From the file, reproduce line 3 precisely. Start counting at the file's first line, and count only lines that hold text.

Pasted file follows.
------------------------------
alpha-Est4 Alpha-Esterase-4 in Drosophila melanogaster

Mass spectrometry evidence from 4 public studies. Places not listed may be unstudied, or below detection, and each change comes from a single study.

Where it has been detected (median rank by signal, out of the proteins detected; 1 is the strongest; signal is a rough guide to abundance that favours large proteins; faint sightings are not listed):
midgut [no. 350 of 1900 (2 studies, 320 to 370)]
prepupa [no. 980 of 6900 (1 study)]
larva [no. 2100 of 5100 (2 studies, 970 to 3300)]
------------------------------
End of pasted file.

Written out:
Where it has been detected (median rank by signal, out of the proteins detected; 1 is the strongest; signal is a rough guide to abundance that favours large proteins; faint sightings are not listed):